Bats: Six Myths Debunked, One Truth Confirmed
Over several years of removing bats from people's homes, we've learned lots of things. One of them is that people really freak out about bats.
These folks seem to have picked up most of their knowledge from movies and TV, where bats are terrible little creatures who want to get tangled in your hair and suck your blood.
Let's be clear here: Most of the rumors about bats are false. Allow us to debunk some popular bat myths (and confirm one that turns out to be true).
Myth 1: Bats are terrible little creatures who want to get tangled in your hair and suck your blood.
Bats are actually incredibly vital to the environment. That's why many wildlife removal experts don't kill the bats they take out of homes, just release them into new habitats.
Why are bats not as bad as they seem? They eat several breeds of harmful insects, like mosquitos, and are important for the pollination of several plants. (The agave plant, which is used to make tequila, is one of these.)
Bats do NOT want to lodge themselves in your hair. By nature, they're gentle, shy, and intelligent. If one of them does happen to fly into your head, it was probably aiming for the mosquito hovering above it.
Some bats do suck blood, but that's only three species out of more than 1,100, and these are mostly limited to Latin America. It's safe to say that the average bat fluttering over your house isn't interested in your carotid artery.
Myth 2: Bats are blind.
The phrase "blind as a bat" is probably responsible for the popularity of this rumor, but it's just not true. The majority of bats can see just as well as we can. A few varieties, like fruit bats, can see even better than us. (Like cats, fruit bats can see in very low lighting.)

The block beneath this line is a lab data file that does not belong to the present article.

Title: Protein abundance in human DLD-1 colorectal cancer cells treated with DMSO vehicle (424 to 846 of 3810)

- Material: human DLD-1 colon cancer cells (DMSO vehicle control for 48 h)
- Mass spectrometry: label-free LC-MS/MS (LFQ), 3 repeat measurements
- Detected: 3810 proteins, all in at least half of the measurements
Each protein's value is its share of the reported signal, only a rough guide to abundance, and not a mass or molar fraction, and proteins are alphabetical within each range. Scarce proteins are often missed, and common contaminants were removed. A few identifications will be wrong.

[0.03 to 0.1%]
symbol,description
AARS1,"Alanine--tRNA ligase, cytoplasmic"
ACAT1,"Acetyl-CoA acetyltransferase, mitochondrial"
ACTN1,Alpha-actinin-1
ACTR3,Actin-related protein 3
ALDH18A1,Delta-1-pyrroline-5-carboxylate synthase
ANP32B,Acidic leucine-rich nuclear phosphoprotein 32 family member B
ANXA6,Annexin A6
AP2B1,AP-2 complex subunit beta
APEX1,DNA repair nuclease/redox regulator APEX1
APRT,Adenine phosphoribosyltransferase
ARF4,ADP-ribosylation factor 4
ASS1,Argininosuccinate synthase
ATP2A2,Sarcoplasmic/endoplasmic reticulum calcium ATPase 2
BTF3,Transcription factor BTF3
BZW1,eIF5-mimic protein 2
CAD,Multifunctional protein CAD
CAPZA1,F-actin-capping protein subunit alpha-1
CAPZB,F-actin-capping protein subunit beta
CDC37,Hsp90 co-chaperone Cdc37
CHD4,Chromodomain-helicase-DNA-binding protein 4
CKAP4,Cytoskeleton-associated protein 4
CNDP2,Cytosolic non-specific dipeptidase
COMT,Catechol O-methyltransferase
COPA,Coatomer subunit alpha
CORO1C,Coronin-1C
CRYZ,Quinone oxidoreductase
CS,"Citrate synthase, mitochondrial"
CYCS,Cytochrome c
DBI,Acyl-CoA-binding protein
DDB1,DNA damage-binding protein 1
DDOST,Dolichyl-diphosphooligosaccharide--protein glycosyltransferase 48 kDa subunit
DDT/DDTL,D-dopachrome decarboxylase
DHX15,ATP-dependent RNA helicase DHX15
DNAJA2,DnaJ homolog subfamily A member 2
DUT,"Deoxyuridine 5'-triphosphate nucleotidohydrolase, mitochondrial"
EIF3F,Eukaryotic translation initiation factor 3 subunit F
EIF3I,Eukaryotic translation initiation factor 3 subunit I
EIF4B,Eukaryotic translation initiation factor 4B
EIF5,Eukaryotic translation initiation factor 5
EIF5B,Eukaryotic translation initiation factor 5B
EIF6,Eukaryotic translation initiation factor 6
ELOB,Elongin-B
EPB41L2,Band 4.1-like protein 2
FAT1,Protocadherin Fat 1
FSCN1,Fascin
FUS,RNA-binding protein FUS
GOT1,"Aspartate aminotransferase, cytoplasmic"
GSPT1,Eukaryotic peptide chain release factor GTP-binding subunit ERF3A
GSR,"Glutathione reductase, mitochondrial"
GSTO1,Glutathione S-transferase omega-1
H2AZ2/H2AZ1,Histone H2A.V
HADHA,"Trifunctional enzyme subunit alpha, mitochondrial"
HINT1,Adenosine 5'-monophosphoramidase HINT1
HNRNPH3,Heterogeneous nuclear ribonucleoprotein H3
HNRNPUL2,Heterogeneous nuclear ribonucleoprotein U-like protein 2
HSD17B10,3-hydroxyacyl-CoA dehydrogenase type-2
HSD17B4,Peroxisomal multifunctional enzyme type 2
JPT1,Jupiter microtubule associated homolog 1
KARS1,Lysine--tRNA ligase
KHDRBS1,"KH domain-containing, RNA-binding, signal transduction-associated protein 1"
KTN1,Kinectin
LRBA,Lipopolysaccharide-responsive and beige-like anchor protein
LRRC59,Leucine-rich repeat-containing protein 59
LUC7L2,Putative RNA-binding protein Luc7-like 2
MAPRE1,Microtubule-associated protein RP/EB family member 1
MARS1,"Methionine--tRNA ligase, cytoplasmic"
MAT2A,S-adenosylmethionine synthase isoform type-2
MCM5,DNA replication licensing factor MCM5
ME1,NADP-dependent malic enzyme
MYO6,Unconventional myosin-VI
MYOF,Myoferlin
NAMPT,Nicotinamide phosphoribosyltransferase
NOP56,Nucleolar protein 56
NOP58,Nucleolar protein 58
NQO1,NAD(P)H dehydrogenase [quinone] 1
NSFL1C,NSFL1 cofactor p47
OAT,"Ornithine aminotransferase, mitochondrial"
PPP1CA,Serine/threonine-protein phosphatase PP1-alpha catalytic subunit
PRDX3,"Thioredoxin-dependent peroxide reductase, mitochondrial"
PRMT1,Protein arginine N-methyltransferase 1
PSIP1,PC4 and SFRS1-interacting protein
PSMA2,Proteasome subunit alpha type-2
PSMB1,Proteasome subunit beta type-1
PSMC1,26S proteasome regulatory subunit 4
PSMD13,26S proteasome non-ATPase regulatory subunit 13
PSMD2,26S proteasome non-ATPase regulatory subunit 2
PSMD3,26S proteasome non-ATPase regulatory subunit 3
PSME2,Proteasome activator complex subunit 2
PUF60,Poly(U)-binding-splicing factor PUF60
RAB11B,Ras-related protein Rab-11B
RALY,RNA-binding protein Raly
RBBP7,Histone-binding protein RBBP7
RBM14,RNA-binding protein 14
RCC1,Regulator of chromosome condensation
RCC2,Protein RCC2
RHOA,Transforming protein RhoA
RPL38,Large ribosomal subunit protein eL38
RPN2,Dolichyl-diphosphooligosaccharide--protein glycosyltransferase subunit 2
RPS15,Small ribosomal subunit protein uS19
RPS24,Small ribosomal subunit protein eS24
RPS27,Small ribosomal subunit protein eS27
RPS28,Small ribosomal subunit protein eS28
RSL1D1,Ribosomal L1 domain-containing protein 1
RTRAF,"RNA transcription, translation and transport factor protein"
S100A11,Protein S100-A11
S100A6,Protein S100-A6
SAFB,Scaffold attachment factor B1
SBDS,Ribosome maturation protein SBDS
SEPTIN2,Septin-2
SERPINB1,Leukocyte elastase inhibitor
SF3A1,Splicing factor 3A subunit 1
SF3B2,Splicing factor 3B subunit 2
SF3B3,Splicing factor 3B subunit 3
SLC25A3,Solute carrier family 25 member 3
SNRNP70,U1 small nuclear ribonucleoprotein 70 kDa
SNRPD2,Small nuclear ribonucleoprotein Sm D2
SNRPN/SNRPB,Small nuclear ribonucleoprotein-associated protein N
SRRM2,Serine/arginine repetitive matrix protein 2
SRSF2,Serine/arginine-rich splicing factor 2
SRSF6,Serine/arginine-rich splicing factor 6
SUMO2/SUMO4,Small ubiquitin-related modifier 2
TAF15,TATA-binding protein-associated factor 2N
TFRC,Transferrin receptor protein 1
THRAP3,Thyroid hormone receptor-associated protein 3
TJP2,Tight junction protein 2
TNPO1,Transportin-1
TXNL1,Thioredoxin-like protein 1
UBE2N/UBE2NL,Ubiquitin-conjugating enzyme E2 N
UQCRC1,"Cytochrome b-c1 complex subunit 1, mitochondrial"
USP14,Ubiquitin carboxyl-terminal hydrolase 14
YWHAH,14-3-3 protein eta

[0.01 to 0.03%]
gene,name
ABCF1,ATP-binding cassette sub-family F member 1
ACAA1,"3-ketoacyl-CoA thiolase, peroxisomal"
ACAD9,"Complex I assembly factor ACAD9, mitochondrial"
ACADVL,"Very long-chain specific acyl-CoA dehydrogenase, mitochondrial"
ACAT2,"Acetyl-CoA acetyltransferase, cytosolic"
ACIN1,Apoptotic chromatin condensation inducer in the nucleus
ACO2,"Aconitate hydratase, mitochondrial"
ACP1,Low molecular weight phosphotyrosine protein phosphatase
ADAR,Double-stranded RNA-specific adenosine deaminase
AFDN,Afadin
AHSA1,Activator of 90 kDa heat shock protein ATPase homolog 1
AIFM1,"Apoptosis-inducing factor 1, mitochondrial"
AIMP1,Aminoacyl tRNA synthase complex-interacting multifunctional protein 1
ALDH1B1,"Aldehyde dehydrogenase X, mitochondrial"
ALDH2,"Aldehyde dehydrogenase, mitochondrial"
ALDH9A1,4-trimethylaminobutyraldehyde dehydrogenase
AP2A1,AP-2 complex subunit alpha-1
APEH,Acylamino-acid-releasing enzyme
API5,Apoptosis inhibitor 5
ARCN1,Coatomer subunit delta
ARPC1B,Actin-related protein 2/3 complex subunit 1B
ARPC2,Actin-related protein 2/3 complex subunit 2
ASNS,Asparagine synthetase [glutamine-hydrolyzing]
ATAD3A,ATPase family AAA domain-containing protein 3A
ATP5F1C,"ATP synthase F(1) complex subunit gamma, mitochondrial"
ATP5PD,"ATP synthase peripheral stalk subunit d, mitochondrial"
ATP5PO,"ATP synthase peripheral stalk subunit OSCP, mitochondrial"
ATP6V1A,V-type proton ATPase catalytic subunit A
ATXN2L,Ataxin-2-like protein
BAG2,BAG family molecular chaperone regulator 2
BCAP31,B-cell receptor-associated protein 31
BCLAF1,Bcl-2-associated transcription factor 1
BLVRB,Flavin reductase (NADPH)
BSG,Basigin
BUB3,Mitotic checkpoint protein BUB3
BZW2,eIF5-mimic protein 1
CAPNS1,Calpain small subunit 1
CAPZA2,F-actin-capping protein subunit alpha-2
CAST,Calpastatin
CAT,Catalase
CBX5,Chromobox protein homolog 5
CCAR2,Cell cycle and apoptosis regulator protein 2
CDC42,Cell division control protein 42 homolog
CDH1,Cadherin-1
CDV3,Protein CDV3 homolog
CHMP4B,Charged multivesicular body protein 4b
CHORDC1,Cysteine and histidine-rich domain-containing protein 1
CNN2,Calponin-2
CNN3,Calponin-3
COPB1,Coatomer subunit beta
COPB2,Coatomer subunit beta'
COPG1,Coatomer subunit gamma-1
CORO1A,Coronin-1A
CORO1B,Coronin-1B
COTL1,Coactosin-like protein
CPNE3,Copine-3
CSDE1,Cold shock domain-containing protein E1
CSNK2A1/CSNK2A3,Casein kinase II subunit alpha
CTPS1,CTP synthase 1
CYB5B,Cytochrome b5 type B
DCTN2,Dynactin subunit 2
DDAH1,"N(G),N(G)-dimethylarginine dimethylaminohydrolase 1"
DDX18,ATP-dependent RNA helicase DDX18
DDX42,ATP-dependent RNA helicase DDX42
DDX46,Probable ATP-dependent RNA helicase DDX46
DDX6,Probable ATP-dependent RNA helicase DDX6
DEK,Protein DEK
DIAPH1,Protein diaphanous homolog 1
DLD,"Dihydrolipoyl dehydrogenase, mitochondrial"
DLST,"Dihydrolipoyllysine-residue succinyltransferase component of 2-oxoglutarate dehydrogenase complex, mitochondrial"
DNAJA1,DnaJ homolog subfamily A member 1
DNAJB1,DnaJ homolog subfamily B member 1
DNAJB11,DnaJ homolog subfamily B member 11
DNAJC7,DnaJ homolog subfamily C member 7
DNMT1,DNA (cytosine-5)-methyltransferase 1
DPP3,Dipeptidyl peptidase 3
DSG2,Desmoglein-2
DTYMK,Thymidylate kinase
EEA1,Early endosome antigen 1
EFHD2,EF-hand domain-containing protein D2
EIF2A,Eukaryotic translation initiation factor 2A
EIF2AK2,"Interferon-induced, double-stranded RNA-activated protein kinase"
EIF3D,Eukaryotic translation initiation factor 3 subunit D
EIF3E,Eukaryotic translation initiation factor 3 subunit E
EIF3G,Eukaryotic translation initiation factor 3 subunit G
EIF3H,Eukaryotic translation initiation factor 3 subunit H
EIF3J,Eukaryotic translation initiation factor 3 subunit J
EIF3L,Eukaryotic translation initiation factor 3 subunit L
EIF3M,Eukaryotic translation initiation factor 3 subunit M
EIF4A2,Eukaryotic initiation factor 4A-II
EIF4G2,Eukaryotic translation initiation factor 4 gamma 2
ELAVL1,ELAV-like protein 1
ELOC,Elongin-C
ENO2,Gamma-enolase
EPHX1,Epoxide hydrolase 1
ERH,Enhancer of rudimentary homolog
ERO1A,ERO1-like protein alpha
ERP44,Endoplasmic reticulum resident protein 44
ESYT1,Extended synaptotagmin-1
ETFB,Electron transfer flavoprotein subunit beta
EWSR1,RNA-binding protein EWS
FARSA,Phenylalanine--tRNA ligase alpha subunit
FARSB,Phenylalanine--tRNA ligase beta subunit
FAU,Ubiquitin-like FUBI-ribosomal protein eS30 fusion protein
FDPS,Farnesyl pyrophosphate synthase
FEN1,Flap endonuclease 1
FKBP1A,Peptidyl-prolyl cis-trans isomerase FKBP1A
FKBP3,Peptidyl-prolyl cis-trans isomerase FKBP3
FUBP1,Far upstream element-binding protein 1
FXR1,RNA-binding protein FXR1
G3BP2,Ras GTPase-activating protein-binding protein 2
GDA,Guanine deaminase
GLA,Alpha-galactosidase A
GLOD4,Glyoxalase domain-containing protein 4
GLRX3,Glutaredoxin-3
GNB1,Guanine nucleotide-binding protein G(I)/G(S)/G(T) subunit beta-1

The next time you want to use the phrase "blind as a bat," you may want to go with a different animal that's actually blind, like the cave fish. Though maybe "blind as a cave fish” doesn't have the same ring to it.
Myth 3: Bats are just mice with wings.
Bats are nothing—we repeat, nothing—like mice. In fact, bats are more similar to primates than mice.
Let us tell you just how unique bats are. The world's ONLY flying mammals, they're in an order of species called 'Chiroptera'. Scientists made the order Chiroptera just for bats, because no other animal is similar enough to fall into the same category.
Fact: Bats DO transmit rabies.
And this is why bats ARE dangerous, and DO need to be removed from your home should it become infested.
Rabies is a fatal illness that attacks the nervous system. Once contracted, a human has a very short time to receive the proper medication and eliminate the virus. Once a person shows any symptoms, he or she is unfortunately not going to make it.
Let me be clear: Not all bats carry rabies. In fact, it's a very small percentage. But the fact remains that most of the documented cases of rabies in the United States over the last few decades have been from bat bites.
What have we learned here?
Bats aren't vicious, blind, or mice, but they can get you seriously sick. If you have a bat infestation, don't touch them, and don't let your dog go after them. Call someone to get these unique creatures out of your home and back into the wild.